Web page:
Pocket Points rewards students for less cell phone use

The app gives students local and online discounts for staying off their phones in class.

A smartphone app called Pocket Points is giving students a hands-off learning experience at MU this fall. The app gives students points for not using their phones in class, which can then be used toward discounts at local and online businesses.

Already, the app is blowing up on campus. In the three weeks since Pocket Points came to MU, more than 2,200 students have signed up at an average rate of 100 to 250 downloads per day, says Pocket Points Campus Ambassador Jeremy Terman. He says that is about 8 percent of the entire student population.

Once students download the app, all they have to do is login when they get to class and lock their screens. The number of points earned is based on how long the student’s phone is locked and how many people are using the app at any given time. The more people that are logged on, the more points there are up for grabs.

Terman says you earn around two to five points per class. That amount can be doubled every week on Pocket Points’ deal day, 2xTuesday. The number of points you earn per minute increases as you level up as well.

Pocket Points was created in 2014 by California State University, Chico students Rob Richardson and Mitch Gardner. Their first couple of months saw them garnering a couple thousand users. Soon they branched out to Penn State, where the usership flourished. Now 75 colleges and universities are involved.

The app uses geo-fence technology to map out a school’s campus. It can tell whether a student is on the map or not and will only work on campus from 7 a.m. until 10 p.m. That means that you can even earn points while studying in the library or walking to and from class.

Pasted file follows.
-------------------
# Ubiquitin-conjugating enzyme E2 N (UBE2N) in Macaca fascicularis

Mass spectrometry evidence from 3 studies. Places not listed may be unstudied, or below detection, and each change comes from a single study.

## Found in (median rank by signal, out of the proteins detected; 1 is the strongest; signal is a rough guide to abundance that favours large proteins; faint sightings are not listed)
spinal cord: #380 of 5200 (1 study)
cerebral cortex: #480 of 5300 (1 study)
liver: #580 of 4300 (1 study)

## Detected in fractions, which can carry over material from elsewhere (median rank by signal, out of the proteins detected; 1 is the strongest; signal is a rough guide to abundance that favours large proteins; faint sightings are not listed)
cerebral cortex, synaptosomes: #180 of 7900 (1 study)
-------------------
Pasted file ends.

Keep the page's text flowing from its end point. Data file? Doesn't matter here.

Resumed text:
Businesses get a slice of the profit cake, too. Signing up with Pocket Points allows them to see firsthand how their marketing is working. The app allows them see which of their discounts and coupons are being used most often and how much attention they are getting.

“It’s free marketing for us, which is great,” co-owner of ThreadBare Gabriel Riekhof says. “Obviously every business wants to be able to market for free.”

ThreadBare, the student-run entrepreneurial endeavor housed in the Student Center, partnered up with Pocket Points soon after opening in the middle of August. Riekhof says the partnership is also building awareness about his business.

“We’re going to build awareness by being side to side with companies that people are really aware of,” Riekhof says. “Whenever they see ThreadBare by Cold Stone Creamery … everybody knows what that is. So when they see ThreadBare nearby, that gives our brand definitely some validity.”

So far, Terman and his team have gotten 15 local businesses involved, including Hot Box Cookies, Bengal’s and Jamba Juice. A lot of the deals include “buy one get one free” offers, such as Jamba Juice’s BOGO smoothie offer for patrons with 40 points.

Sophomore Berry Brooks, who is also a campus ambassador, says he uses Pocket Points in every class and stays logged in until he gets home. He says it has helped him stay more focused in class.

“I didn’t think about how much I was on my phone,” Brooks says. “It makes you think about it.”

Brooks currently has 110 points and is on level 5. He says he has not redeemed very many of his points because he and his Sigma Chi brothers are in a quasi-competition to see who can get the most points.

“Pretty much everyone in the house has it,” Brooks says.

The MU Pocket Points team is hoping to get student organizations, fraternities and sororities involved. They hope to spread awareness by visiting different organizations’ dinners and speaking in classrooms, and they can be spotted at Speakers Circle too.

“We’re just trying to get as much exposure as possible,” Terman says. “It’s beneficial. The whole point is to get teachers to not have to worry about having to tell kids to stay off their phones.”

More Stories